Lamothe ; overture, "The Night Wan
derer," Moskau; selection, "La Favor
ita," Donizetti; fantasia of old songs,
Beyer; air varie, "Little Footsteps,"
! Knoll; selection, "Maritana," Wallace;
j 'Serenade Espagnole," Arr. Reeves;
wedding march, Mendelssohn.
A number of Angelenos came down
j and spent the day here whiting away
I the delightful autumn day, bathing,
\ strolling, and listening to "the superb
' concert on the esplanade. The wharf
was lined with fishermen, who enjoyed
the sport immensely. One elderly gen
tleman showed a pair of yellow tails
which tipped the scales at 18 pounds,
a pretty good hour's sport, he thought.
The number of basket picnicers was
more than usual and it was a pleasing
sight to see the many family groups
clustered around the various tables in
the pavilions partaking of the good
Charles Coules, one of the proprietors
of the Sunbeam photograph gallery on
North Beach, obeyed the scriptual com
mand that man should not be alone, and
shuttled otl'bachelorhood and became a
Benedict last Wednesday evening, at the
residence of the Rev. R. S. Cantine in
Los Angeles. The lady whom he was so
fortunate as to persuade to change her
name was Miss Maggie Witzell of Los
Angeles. After the nuptrals, the young
couple repaired to the Van Nuys block,
where an elegant wedding supper was
served to the many invited guests. The
young couple will make their home in
Santa Monica and start out on life's
journey with the well wishes of their
TO RECEIVE MAYOR POND.
Preparations Being Made for a Demo
Great arrangements are being made
for the grand Democratic celebration to
occur in this city on the evening of Sat
urday next, the occasion being the visit
of Hon. E. B. Pond, the Democratic can
didate for governor, to this city. It is
safe to say that on this day there will
be the grandest outpouring of the Dem
ocratic masses that has ever been wit
nessed in Southern California,
Yesterday afternoon a meeting of the
board of trustees of the Iroquois club
was held, and arrangements for the
decoration of the club roomson the Pith
instant were perfected. It was also
unanimously decided that the club
should participate in the general pa
rade and exercises of the evening. At
the conclusion it was resolved to hold a
reception in honor of Mayor Pond in the
club rooms, to be of a private character.
CARRIE AND MAUD
Procure Sufficient Bail and Are Re
leased From Custody.
Justice King yesterday held Carrie
Abbott, alias Carrie Blair, and Maud
Silverstein to answer to the charge of
robbery. Bail was fixed at $500 in each
case, and they were remanded to cus
tody. Later in the afternoon Miss
Blair secured $500 cash, which she de
posited and was allowed to go. Miss
Silverstein managed to secure two
bondsmen, Refugio and Ignacio Bit*
dereain, and on order from Justice King
she was released. Both will appear
on Wednesday for an examination.
SOLDIERS AND SAILORS
Say They Are Satisfied With Mark
ham's Explanation, But Are They?
About forty or fifty old soldiers and
sailors met at the court even
ing. With a (majority, as a result of
some skillful management, the explana
tion of Colonel Markham in regard to
his connection with the Solftiers' home
at Santa Monica was declared to be sat
isfactory. Notwithstanding this, there
was an under current of feeling demand
ing that needy and worthy soldiers be
given the paying positions at the home,
and not the civilian. The question still
seemed to be: Is Colonel Markham's ex
planation sufficiently explanatory?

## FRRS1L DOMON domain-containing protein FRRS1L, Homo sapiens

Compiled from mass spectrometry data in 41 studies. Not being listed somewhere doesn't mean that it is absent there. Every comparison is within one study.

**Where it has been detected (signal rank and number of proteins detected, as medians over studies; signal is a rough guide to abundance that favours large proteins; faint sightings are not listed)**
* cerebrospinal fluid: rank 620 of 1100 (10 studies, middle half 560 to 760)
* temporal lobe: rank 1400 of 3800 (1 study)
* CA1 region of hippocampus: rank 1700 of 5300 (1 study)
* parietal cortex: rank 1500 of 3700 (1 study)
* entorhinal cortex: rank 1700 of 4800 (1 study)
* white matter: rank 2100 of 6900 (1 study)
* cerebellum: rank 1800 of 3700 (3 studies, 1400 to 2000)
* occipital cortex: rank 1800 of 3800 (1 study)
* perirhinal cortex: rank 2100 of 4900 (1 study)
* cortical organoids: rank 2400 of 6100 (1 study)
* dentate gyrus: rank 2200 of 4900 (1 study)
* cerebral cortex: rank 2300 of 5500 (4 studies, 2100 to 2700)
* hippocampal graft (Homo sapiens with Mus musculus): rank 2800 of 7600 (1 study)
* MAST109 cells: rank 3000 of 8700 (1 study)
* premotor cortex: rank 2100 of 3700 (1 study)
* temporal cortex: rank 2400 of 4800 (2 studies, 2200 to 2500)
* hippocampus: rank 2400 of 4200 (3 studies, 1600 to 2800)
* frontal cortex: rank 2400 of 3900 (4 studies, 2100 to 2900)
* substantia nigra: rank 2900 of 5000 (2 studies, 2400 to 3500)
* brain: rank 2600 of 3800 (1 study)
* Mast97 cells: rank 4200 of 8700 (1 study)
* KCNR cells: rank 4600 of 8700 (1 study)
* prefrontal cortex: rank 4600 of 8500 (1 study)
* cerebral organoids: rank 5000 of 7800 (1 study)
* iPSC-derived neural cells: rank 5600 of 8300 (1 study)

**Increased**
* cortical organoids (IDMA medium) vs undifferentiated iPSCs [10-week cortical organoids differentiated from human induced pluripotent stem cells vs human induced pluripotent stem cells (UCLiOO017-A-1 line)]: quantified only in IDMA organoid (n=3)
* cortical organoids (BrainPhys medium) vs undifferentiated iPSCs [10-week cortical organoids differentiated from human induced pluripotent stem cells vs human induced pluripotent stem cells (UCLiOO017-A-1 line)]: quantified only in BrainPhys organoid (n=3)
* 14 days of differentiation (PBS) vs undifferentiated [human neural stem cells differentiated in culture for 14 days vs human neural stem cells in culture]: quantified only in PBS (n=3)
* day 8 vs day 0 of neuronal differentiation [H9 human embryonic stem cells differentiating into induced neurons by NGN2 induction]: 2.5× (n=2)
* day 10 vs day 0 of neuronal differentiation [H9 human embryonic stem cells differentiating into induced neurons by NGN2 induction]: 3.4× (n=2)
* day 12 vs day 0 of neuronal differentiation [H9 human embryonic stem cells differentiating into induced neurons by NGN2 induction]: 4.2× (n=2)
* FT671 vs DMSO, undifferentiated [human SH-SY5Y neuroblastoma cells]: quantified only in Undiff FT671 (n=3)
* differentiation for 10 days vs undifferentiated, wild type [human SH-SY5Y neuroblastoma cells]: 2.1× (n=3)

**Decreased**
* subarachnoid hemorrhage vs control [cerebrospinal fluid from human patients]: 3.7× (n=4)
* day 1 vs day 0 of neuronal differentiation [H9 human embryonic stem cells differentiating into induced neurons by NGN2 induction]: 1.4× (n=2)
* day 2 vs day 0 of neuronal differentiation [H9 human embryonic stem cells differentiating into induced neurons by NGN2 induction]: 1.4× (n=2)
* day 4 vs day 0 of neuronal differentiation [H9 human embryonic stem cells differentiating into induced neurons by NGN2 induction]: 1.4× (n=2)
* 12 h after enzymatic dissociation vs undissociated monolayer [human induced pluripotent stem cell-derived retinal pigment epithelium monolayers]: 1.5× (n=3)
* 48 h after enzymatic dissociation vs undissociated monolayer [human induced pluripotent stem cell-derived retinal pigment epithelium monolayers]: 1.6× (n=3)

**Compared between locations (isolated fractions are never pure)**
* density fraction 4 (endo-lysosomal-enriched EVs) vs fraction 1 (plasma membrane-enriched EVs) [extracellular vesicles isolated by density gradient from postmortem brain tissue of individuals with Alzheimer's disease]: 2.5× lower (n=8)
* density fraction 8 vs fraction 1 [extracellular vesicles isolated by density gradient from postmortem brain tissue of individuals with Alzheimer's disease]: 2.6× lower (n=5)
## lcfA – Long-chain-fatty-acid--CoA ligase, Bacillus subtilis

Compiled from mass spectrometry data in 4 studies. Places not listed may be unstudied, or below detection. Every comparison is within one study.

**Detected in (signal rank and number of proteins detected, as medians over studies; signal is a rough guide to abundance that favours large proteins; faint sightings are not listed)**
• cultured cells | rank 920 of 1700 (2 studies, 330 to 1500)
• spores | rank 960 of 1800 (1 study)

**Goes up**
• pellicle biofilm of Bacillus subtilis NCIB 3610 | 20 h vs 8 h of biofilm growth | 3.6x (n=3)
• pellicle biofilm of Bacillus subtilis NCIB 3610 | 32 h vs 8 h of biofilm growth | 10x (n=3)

THE COLORED VOTE.
It is Wavering in Its Allegiance to the
G. O. P.
A large meeting of negroes, represent
ing the colored Republican clubs of the
city, was held last evening in Justice
Lockwood's courtroom. The president
presided,and a number of speeches charg
ing the g. o. p. with base ingratitude
A get of resolutions were unanimously
adopted. The preamble asserts that
the colored voters of this county have
for years back been zealous workere
and supporters of the Republican party ;
that they have never opposed any of its
movements but have submitted to all
its acts, though sometimes conflicting
with their views. It further states that
the colored voters have never been re
! warded or elected to any of the offices of
I the county. The resolution is as fol
"That we demand of the Republican
party of Los Angeles county that we be
represented by one of our own color up
on the Republican ticket presented for
election by the Republican convention
to be held in Los Angeles county this
The resolution further stated that the
members of the Independent move
ment were true and loyal Republicans.
AT THE CORONADO.
The Democratic Congressional Conven
tion to Meet Next Week.
The following official communication
has been sent out by the officers of the
Democratic congressional committee:
"Our congressional convention will
meet at the Hotel Del Coronado, on
Monday, the 15th inst. The manage
ment of that hotel have tendered the
rate of $2.50 per day ; also the use of the
hall free of charge. Mr. S. B. Hynes,
general passenger agent of the Southern
! California railroad company, writes as
follows:'We will authorize our ticket
agents at all stations to sell to delegates
en route to San Diego to attend the
Democratic congressional convention,
round trip tickets at one fare for the
round trip, sale of tickets to be from
Sept. 13th to 15th inclusive, all tickets
made good to return up to and including
Thursday the 18th.'"
W. R. Harper of Compton is at the
B. E. Lewis left on last evening's train
for San Francisco.
William Lacy, jr., has gone to San
Francisco on a brief visit.
J. B. Wilde of the Pacific coast land
bureau is in the city on a visit-
Jay E. Hunter has returned from a
two weeks trip to Bear Valley.
11. W. Chase, the lessee of the Nadeau
block, has returned from Rsdondo
J. A. Fairchild, of the Asphalt Paving
Company, is down from San Francisco
on a visit.
Mayor Henry T. Hazard will depart
for San, Francisco tomorrow to represent
the city on official business.
Mr. E. Wineburgh left for San Fran
cisco last night on the steamer Los
Angeles, to be gone two weeks.
J. F. Burns, familiarly known as
Frank, has gone away y to Omaha to cele
brate his mother's eightieth birthday.
Miss Jessie and Miss Annie Toler,
daughters of Major W. H. Toler, have